The American Academy in Berlin was founded in 1994 at the initiative of Richard Holbrooke, then the American ambassador to Germany. Rooted in Berlin, the independent and mainly privately funded institution is committed to maintaining the long-term intellectual, cultural and political ties between the United States and Germany. It does so in three ways.
Each year, the Academy awards two dozen Berlin prize fellowships for a semester each to outstanding scholars, writers, and artists from the United States. Fellows who come from the humanities, social sciences, and arts pursue independent projects in a residential community at the lakeside Villa Arnhold, in Wannsee. The Academy's fellows share their work with German colleagues and with Berlin audiences at the Academy's public lectures, film screenings, concerts, and other events.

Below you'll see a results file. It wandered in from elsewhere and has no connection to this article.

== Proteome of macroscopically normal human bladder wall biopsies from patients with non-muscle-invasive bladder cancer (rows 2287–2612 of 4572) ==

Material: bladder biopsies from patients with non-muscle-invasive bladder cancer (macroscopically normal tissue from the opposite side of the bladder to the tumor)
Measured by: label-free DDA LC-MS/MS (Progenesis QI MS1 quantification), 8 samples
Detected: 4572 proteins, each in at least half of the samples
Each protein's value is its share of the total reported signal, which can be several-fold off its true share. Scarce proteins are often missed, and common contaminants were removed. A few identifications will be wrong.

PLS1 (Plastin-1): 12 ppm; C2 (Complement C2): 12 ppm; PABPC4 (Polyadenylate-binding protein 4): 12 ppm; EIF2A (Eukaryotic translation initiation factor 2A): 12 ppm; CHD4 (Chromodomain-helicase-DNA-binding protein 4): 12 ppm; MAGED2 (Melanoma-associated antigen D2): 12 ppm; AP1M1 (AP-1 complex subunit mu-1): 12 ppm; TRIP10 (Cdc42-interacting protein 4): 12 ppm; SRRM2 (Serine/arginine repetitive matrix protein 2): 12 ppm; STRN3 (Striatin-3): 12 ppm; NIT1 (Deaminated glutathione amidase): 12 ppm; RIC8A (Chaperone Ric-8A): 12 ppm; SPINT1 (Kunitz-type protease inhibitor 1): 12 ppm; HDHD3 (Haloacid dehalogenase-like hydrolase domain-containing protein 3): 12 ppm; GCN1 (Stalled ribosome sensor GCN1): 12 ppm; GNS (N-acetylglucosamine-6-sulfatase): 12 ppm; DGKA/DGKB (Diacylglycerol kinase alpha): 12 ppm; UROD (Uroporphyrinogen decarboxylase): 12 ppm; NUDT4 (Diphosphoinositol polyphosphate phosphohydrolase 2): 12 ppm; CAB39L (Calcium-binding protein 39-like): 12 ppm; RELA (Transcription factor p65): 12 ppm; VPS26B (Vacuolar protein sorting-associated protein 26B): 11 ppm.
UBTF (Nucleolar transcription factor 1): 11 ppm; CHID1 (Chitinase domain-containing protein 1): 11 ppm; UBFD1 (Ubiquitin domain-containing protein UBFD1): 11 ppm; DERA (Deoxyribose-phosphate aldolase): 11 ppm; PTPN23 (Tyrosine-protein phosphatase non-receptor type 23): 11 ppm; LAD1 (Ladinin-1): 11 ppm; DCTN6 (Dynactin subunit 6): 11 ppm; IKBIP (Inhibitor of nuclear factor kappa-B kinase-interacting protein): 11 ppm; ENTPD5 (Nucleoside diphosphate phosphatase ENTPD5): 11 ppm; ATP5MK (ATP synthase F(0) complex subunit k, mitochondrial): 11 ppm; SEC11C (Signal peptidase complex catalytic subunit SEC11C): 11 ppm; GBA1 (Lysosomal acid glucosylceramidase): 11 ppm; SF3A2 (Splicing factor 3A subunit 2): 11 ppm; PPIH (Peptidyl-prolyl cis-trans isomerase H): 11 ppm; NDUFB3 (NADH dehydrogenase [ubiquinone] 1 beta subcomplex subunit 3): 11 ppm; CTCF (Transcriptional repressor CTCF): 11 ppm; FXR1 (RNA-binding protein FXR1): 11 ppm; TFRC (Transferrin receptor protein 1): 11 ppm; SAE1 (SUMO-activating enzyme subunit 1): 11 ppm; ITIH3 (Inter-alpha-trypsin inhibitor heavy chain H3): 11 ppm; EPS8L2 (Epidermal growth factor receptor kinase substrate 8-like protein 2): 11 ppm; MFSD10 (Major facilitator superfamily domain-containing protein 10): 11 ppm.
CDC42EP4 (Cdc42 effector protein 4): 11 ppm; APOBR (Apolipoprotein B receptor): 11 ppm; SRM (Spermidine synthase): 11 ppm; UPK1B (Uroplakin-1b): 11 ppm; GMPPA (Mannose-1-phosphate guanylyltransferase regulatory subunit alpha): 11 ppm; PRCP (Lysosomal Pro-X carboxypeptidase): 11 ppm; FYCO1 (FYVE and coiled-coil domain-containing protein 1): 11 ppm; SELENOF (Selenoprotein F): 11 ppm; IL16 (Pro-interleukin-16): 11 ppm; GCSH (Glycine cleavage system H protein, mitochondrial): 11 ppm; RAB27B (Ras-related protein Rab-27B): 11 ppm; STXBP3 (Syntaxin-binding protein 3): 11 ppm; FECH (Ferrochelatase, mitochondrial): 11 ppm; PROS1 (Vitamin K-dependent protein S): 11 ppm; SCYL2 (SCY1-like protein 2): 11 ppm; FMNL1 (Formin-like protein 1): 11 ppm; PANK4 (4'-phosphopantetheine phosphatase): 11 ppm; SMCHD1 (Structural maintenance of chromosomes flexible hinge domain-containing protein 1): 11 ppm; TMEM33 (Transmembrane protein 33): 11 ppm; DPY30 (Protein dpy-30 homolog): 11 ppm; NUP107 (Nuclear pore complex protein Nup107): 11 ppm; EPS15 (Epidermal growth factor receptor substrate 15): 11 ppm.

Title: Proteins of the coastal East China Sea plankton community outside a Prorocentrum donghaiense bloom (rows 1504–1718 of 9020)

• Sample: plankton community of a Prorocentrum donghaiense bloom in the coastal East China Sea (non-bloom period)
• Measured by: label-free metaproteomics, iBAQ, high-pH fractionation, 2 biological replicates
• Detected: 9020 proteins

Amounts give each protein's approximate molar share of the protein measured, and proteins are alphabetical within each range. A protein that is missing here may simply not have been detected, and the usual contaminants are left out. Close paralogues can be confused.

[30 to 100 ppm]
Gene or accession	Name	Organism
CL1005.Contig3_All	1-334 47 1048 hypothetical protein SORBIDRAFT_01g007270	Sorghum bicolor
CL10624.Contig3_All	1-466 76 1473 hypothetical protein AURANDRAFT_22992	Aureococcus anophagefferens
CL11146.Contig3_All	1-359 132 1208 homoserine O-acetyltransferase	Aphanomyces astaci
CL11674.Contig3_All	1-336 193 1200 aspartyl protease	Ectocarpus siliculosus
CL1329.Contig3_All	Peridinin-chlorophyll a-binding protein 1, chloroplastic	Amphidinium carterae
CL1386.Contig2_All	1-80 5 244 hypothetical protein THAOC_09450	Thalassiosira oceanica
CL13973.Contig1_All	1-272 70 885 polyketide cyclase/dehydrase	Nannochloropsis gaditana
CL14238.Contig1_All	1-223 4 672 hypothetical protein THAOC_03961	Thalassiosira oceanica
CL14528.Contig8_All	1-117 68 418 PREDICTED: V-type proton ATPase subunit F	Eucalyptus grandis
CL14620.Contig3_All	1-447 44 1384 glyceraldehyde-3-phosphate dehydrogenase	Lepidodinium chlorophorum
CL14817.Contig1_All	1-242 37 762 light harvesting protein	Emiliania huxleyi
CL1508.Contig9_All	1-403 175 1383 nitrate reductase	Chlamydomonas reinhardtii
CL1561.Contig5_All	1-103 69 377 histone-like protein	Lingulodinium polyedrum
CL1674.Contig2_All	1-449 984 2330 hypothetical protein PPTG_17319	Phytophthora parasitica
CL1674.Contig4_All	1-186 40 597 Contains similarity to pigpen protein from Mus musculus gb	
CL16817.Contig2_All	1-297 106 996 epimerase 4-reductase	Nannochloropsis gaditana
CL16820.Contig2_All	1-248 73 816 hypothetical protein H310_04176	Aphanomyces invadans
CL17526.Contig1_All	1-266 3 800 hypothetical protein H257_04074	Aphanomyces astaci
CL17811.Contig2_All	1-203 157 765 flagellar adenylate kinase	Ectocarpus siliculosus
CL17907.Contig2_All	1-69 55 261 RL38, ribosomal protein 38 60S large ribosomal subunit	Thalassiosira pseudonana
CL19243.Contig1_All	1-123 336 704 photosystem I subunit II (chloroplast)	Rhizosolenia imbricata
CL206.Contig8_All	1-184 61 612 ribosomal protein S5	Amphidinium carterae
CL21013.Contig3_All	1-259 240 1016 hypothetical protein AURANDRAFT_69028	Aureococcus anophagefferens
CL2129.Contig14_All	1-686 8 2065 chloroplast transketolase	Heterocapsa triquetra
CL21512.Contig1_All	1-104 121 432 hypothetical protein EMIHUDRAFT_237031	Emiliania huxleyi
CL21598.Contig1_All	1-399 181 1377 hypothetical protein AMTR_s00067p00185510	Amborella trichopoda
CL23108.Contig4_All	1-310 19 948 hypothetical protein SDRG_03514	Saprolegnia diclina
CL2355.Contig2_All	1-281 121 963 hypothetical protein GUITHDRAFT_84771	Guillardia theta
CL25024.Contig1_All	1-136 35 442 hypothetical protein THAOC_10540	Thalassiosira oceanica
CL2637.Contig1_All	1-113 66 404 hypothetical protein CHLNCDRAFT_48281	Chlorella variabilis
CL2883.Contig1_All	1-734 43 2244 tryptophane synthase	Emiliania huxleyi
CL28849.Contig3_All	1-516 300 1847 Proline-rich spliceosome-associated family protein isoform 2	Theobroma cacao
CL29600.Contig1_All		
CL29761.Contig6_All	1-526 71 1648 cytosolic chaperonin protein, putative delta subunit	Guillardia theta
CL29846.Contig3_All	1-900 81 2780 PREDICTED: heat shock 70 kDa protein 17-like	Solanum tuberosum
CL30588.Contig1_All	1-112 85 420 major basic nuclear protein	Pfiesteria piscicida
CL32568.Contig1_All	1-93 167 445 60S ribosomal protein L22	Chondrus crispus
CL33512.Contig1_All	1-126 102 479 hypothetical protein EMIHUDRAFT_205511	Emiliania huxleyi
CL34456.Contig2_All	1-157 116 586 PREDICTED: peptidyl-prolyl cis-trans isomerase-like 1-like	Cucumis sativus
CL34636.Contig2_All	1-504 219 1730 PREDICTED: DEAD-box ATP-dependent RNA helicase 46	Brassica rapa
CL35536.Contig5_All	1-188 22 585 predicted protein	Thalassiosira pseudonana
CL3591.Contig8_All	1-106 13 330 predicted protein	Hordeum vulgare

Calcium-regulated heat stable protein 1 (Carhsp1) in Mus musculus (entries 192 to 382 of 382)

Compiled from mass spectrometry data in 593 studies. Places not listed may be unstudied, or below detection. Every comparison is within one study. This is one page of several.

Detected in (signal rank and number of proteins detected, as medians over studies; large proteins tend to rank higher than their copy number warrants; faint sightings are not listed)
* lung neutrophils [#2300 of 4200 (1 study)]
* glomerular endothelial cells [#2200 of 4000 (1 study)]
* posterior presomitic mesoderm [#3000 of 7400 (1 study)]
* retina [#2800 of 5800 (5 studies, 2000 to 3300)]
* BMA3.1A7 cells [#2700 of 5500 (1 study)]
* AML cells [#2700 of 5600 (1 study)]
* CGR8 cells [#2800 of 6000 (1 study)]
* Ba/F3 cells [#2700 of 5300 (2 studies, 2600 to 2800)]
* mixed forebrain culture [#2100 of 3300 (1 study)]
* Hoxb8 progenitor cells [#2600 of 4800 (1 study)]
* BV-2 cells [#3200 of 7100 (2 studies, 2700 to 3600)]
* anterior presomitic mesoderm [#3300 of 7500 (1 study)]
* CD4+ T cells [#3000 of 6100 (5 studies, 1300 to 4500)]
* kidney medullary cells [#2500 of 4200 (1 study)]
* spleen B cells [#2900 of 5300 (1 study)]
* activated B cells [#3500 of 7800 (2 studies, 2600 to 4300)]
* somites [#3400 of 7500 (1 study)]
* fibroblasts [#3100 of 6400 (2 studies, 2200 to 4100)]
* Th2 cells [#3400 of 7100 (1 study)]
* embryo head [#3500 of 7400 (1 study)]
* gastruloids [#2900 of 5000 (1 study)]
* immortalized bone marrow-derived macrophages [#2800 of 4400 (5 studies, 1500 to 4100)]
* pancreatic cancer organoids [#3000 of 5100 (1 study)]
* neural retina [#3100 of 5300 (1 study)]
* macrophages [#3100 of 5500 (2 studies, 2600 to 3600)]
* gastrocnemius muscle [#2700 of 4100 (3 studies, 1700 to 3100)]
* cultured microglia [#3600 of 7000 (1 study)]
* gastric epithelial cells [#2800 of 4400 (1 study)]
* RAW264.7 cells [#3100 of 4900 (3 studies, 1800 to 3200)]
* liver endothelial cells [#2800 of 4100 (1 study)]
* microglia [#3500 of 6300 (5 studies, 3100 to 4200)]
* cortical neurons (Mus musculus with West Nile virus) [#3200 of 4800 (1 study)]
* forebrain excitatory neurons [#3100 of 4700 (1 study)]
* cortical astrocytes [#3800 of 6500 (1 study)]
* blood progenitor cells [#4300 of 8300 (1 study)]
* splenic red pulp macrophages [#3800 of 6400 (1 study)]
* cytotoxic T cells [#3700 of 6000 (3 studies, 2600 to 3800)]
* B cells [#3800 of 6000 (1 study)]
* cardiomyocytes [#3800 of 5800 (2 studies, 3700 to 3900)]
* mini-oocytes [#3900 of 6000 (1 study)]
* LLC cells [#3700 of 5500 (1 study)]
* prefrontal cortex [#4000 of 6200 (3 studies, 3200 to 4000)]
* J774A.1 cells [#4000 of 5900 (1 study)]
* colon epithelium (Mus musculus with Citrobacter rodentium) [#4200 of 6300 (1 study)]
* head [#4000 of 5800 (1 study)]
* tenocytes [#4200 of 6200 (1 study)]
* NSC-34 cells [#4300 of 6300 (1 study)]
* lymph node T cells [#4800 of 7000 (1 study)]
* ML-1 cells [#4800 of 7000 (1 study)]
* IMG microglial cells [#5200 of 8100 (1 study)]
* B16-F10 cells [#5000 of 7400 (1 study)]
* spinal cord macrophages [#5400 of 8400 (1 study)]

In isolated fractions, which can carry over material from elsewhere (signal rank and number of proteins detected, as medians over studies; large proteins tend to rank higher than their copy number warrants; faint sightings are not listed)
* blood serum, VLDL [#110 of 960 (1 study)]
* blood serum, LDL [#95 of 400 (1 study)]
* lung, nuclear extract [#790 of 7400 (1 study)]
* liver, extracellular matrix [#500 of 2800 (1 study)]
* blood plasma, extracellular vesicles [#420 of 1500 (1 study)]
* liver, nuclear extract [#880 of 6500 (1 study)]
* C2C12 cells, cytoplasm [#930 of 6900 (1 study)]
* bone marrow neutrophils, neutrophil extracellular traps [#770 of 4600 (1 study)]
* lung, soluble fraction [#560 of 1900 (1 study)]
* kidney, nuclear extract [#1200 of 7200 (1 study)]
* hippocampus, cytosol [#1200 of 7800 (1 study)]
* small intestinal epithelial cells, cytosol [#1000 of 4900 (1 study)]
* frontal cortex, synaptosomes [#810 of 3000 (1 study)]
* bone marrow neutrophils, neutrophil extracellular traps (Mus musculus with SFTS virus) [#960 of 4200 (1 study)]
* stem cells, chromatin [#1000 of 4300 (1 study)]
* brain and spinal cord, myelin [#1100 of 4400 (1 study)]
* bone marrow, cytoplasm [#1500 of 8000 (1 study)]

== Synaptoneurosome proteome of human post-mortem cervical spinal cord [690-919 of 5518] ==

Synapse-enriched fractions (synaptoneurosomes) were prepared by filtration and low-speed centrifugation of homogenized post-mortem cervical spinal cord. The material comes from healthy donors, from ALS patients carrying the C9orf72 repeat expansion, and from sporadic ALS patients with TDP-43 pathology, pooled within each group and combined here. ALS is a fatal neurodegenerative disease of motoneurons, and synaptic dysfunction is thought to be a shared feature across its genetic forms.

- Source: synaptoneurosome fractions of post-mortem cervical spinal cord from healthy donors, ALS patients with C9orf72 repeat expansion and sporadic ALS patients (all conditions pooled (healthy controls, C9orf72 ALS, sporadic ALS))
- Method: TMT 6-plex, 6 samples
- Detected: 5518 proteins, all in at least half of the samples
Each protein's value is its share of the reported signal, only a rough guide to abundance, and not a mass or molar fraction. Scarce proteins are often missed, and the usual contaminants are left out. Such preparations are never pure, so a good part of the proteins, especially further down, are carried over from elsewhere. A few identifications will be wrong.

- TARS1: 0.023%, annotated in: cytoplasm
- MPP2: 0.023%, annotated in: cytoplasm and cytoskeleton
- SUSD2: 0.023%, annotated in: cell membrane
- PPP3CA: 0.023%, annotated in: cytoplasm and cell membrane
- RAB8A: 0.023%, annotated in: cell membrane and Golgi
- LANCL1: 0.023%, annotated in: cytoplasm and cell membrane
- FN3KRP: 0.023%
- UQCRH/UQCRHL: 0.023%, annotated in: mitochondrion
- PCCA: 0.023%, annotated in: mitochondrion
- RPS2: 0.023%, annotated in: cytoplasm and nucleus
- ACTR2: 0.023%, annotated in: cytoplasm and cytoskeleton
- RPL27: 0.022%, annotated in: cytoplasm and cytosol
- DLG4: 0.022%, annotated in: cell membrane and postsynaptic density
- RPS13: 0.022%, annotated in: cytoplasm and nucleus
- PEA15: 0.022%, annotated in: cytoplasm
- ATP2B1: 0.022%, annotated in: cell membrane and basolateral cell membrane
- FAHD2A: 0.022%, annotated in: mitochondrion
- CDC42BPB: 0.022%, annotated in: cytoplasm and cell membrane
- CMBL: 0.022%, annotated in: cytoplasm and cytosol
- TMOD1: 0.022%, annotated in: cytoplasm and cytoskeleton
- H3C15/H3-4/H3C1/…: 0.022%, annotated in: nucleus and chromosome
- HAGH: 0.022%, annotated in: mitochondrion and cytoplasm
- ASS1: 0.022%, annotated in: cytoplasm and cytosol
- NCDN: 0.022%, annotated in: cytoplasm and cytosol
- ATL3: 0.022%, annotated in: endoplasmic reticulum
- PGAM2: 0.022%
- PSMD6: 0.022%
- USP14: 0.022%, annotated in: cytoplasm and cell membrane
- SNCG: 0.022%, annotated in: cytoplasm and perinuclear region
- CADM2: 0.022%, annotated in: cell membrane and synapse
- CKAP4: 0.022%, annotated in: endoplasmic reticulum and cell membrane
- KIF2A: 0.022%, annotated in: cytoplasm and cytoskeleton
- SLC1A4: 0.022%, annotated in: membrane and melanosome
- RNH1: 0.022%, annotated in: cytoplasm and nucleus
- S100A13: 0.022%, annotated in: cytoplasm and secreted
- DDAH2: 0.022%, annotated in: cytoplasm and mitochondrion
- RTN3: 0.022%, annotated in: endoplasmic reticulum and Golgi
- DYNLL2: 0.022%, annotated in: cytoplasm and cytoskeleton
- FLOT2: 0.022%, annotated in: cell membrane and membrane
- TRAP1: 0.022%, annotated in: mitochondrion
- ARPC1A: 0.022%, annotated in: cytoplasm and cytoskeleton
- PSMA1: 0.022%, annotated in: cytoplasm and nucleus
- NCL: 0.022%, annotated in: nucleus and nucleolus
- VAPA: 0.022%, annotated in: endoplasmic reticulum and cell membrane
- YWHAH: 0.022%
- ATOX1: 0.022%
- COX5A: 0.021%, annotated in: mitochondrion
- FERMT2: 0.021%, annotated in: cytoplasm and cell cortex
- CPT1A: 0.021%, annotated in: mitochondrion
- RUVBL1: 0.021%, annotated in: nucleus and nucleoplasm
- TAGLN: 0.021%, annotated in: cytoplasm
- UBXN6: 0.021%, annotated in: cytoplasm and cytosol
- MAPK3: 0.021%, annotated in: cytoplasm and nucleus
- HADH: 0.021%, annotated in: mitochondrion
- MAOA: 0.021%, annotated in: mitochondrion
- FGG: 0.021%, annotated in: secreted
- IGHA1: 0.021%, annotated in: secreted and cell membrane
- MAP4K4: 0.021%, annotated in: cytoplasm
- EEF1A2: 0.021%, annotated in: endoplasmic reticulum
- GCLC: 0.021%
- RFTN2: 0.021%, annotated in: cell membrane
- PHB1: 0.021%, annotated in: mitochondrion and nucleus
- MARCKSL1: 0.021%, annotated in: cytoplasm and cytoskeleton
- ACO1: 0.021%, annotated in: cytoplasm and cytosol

In addition, the Academy fosters greater understanding and dialogue on current issues by bringing distinguished visitors to Germany – leading Americans who engage with the German public and German counterparts during short visits.
In a similar vein, the Richard C. Holbrooke Forum was conceived by the American Academy in Berlin as a special remembrance of its founder and his lifelong commitment to applying the tools of diplomacy and statecraft for solving protracted challenges to the well-being of humanity. The Academy conducts the forum as an ongoing series of international workshops with varying experts who address the most intractable and pressing global issues.
Since the Academy opened its doors, in 1998, it has built up an extensive and enduring network in the academic, cultural, political, and corporate communities of the United States and Germany. Its cross-cultural, interdisciplinary environment and creative programming have made the Academy a highly regarded center in Germany and beyond, leading the German newsweekly Der Spiegel to describe the American Academy in Berlin as "the world's most important center for American intellectual life outside the United States."